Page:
• Specializations: For health and wellness practitioners to list their areas of specialization, such as yoga, nutrition, mental health counseling, etc.
  • Qualifications: A text field for detailing professional qualifications, degrees, or certificates.
  • Philosophy or Approach: A text area for practitioners to describe their unique approach or philosophy to health and wellness, allowing potential clients to find a practitioner whose outlook aligns with their own.

These custom fields aim to enrich user profiles with specific and valuable information. In turn, this feature increase the directory’s usefulness and fosters better connections within your niche community.

User Profile Field Editing

Members can manage any custom or default user field on their frontend profile page. Read the documentation on the Member Profile Edit page included in Paid Memberships Pro for more information about this feature.

Custom Fields For Monetization

Customizing your profile fields can also help you create more value—and revenue—from your directory.

For many membership sites, a feature of higher-tier memberships is the additional of more profile fields on the member directory, like:

  • Three videos or audio embeds, rather than just one in the base plan.
  • Or, additional logos or photographs of a business location
  • Or, expanded contact information (website, phone, email).

Learn exactly how to customize directory and profile fields by membership tier in this companion guide.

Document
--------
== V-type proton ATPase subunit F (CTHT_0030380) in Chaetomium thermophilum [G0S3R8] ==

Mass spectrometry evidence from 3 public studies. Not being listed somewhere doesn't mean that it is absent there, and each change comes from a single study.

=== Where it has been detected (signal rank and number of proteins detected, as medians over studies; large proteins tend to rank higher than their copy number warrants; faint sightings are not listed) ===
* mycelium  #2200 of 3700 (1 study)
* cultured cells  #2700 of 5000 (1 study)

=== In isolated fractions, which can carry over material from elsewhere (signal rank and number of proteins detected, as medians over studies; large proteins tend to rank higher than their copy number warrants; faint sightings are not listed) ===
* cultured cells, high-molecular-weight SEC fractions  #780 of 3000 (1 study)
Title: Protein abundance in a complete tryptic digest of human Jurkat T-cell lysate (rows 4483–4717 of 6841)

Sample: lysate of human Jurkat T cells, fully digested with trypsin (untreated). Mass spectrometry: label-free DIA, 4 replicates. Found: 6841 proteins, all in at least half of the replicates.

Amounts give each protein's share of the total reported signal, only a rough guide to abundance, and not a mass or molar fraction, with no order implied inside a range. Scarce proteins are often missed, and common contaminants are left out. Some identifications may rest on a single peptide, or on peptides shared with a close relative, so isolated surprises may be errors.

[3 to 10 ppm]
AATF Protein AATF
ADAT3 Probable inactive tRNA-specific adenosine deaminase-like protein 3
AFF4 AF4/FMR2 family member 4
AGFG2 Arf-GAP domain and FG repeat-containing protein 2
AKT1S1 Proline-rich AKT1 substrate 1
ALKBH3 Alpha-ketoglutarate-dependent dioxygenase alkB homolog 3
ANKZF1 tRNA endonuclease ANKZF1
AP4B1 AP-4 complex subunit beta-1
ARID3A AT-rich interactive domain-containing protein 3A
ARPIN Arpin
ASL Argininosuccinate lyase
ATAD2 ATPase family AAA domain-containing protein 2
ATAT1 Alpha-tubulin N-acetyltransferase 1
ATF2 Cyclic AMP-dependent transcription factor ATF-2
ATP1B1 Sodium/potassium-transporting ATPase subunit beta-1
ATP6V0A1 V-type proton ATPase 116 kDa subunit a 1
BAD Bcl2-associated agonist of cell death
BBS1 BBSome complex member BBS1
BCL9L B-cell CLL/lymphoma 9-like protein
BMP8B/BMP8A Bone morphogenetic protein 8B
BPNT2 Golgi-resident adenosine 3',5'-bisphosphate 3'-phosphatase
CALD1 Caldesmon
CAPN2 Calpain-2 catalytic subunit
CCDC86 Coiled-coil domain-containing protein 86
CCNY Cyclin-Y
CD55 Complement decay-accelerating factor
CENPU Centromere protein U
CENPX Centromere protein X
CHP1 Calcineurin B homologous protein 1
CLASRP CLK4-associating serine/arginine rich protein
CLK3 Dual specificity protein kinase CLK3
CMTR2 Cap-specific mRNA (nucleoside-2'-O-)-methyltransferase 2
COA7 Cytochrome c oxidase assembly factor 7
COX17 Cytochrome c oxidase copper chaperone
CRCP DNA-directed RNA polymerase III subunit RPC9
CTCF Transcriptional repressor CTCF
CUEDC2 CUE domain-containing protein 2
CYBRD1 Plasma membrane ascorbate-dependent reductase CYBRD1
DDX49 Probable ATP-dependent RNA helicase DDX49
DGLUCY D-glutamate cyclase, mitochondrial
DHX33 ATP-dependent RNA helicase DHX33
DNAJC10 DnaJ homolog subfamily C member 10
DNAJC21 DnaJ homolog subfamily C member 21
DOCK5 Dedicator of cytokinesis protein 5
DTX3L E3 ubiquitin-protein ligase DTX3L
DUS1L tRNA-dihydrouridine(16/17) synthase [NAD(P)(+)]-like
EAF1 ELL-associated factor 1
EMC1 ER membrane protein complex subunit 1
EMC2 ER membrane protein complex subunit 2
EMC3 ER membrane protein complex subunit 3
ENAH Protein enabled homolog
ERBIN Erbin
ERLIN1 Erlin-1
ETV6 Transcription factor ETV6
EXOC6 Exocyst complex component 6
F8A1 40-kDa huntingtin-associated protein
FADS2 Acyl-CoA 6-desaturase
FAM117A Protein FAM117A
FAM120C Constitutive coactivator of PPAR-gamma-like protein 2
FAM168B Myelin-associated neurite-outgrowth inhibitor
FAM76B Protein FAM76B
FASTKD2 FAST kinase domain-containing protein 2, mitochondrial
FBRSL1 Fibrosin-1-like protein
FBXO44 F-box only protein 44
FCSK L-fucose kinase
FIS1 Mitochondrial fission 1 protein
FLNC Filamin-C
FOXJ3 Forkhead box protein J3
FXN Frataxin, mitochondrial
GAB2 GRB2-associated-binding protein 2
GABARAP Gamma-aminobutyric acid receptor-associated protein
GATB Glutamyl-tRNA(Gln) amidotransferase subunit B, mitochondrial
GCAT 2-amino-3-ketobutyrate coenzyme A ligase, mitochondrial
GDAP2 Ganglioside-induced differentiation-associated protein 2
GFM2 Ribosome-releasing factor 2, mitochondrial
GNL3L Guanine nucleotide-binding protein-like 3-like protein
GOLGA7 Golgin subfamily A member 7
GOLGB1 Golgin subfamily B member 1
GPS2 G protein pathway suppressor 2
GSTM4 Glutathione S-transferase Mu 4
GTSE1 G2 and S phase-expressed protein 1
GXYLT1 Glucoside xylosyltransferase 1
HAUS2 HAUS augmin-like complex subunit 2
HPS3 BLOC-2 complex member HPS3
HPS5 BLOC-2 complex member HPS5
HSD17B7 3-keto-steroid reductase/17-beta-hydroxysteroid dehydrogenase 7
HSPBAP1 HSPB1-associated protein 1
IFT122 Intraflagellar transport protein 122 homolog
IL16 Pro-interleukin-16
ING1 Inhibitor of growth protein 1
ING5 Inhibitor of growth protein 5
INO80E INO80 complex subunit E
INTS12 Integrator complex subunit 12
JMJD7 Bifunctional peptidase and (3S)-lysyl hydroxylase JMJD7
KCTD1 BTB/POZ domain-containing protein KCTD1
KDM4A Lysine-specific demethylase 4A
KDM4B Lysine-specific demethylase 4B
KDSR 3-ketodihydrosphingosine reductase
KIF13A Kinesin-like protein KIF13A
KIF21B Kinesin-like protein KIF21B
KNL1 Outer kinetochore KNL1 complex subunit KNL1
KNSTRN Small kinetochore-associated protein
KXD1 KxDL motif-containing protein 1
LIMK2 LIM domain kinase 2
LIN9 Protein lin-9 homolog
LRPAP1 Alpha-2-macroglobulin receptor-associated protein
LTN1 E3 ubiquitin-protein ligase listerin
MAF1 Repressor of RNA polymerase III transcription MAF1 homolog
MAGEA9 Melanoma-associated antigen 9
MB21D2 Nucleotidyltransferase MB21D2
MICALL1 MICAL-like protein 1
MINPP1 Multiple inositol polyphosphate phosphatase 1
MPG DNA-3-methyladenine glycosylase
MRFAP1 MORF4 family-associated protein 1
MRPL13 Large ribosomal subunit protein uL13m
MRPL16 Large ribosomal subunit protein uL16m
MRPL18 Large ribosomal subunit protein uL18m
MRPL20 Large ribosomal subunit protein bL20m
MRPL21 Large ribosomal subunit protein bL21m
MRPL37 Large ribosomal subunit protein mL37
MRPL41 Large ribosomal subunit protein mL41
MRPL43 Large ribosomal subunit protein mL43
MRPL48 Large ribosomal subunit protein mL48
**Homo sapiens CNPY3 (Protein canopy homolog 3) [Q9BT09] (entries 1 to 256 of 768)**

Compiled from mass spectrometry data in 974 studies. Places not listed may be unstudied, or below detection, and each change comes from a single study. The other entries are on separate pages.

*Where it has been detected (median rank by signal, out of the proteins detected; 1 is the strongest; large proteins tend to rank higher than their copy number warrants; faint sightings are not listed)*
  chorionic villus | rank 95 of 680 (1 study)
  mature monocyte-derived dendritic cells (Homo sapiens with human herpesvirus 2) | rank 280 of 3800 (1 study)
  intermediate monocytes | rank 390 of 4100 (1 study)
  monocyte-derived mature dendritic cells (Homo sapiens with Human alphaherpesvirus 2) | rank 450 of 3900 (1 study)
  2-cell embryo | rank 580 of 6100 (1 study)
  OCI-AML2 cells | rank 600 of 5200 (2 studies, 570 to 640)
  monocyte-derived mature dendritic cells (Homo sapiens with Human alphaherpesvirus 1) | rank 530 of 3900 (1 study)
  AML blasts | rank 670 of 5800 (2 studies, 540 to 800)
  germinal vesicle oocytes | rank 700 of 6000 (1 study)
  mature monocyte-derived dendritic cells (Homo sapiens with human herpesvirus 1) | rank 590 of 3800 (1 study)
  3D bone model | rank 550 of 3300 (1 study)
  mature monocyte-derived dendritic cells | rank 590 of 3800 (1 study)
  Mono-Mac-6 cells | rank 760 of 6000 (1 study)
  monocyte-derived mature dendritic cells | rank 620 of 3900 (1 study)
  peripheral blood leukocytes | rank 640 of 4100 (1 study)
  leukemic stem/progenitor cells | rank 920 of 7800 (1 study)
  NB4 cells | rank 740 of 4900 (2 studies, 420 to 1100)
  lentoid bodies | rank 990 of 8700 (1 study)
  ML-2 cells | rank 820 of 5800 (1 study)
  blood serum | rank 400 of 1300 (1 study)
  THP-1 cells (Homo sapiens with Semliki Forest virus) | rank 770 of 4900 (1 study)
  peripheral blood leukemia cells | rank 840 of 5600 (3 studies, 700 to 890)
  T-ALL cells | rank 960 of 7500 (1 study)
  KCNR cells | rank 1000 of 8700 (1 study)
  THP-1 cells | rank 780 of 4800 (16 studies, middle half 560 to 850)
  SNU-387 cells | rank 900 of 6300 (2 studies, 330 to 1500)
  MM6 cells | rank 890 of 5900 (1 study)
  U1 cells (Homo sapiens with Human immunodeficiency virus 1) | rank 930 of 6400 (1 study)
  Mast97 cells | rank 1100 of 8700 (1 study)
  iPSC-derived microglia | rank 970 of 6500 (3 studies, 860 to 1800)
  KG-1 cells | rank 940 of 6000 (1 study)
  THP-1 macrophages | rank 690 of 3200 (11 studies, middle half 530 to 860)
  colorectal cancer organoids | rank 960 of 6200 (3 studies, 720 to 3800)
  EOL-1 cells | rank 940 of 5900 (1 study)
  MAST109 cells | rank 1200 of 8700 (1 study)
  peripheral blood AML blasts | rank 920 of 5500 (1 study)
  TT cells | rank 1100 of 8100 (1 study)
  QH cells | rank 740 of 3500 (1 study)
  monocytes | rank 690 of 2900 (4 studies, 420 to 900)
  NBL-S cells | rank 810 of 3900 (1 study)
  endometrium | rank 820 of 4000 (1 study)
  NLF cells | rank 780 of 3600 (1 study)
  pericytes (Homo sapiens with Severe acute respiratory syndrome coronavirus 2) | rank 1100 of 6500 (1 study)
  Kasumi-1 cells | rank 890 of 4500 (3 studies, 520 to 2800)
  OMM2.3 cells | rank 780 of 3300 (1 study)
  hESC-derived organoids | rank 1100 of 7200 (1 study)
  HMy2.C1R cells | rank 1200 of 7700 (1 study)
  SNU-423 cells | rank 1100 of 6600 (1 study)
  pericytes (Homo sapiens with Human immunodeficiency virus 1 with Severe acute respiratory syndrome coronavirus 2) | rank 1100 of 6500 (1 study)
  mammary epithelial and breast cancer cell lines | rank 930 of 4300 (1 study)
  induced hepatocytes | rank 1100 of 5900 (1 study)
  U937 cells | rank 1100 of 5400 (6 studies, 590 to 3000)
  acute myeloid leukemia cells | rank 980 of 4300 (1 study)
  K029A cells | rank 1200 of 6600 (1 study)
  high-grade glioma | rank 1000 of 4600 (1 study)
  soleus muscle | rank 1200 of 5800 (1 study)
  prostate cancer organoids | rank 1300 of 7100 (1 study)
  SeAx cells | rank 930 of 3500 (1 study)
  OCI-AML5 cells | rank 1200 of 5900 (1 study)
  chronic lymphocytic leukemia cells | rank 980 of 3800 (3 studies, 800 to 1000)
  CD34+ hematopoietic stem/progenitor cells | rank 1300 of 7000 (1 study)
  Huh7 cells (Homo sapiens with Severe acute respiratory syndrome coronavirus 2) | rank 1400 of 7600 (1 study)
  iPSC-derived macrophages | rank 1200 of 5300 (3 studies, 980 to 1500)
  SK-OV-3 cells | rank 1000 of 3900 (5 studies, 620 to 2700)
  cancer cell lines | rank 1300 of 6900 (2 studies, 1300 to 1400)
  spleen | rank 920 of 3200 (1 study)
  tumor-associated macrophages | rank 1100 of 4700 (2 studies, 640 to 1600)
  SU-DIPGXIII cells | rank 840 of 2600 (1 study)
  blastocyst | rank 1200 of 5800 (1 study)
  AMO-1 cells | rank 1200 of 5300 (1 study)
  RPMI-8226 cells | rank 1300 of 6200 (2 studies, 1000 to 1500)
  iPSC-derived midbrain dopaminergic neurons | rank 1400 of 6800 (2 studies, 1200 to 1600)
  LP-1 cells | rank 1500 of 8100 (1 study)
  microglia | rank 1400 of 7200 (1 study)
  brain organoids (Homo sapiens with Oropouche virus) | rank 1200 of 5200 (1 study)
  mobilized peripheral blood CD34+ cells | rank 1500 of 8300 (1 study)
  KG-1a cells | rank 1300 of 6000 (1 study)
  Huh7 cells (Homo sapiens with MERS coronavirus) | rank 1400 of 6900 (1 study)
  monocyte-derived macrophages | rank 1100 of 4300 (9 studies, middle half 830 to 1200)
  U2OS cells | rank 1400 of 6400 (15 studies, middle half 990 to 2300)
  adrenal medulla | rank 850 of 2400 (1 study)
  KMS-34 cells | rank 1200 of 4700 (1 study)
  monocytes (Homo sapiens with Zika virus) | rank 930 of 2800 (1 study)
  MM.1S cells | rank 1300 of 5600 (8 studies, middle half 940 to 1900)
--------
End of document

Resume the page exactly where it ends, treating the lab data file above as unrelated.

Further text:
3. Allow Members to Personalize Their Profile With Rich Media

If you are planning to include images in your directory, check out this post on our recommended plugins for user avatar management on your WordPress site. The user’s avatar is the primary photo that is displayed in the member directory and on their single profile.

But, visual personalization doesn’t end with their profile photo or logo. You can further enhance your niche directory with rich media like videos, audio embeds, and images. For example:

  • Travel and Adventure Enthusiasts Directory: Allow members to upload high-quality images of destinations, local cuisine, and cultural events.
  • Home Renovation and DIY Community Directory: Support a video field so members can showcase step-by-step DIY tutorials and home renovation transformations.
  • Musician and Artist Collaborative Directory: Allow members to embed an audio file of their original tracks, musical collaborations, and samples.

Each of these directory ideas leverages rich media to enhance user engagement, showcase talents and experiences, and foster a vibrant, interactive community within their respective niches.

4. Define Who Can Access to Your WordPress Member Directory

There are a few methods to control member directory and profile visibility. It may take a little creative thinking to wrap your brain around the examples below, so please open a support topic and we will be happy to help you achieve your goals.

Control Access By Protecting the Page

If your directory is visible to members only, you can control the content access to the page you place the directory shortcode on just like you do any other piece of member content.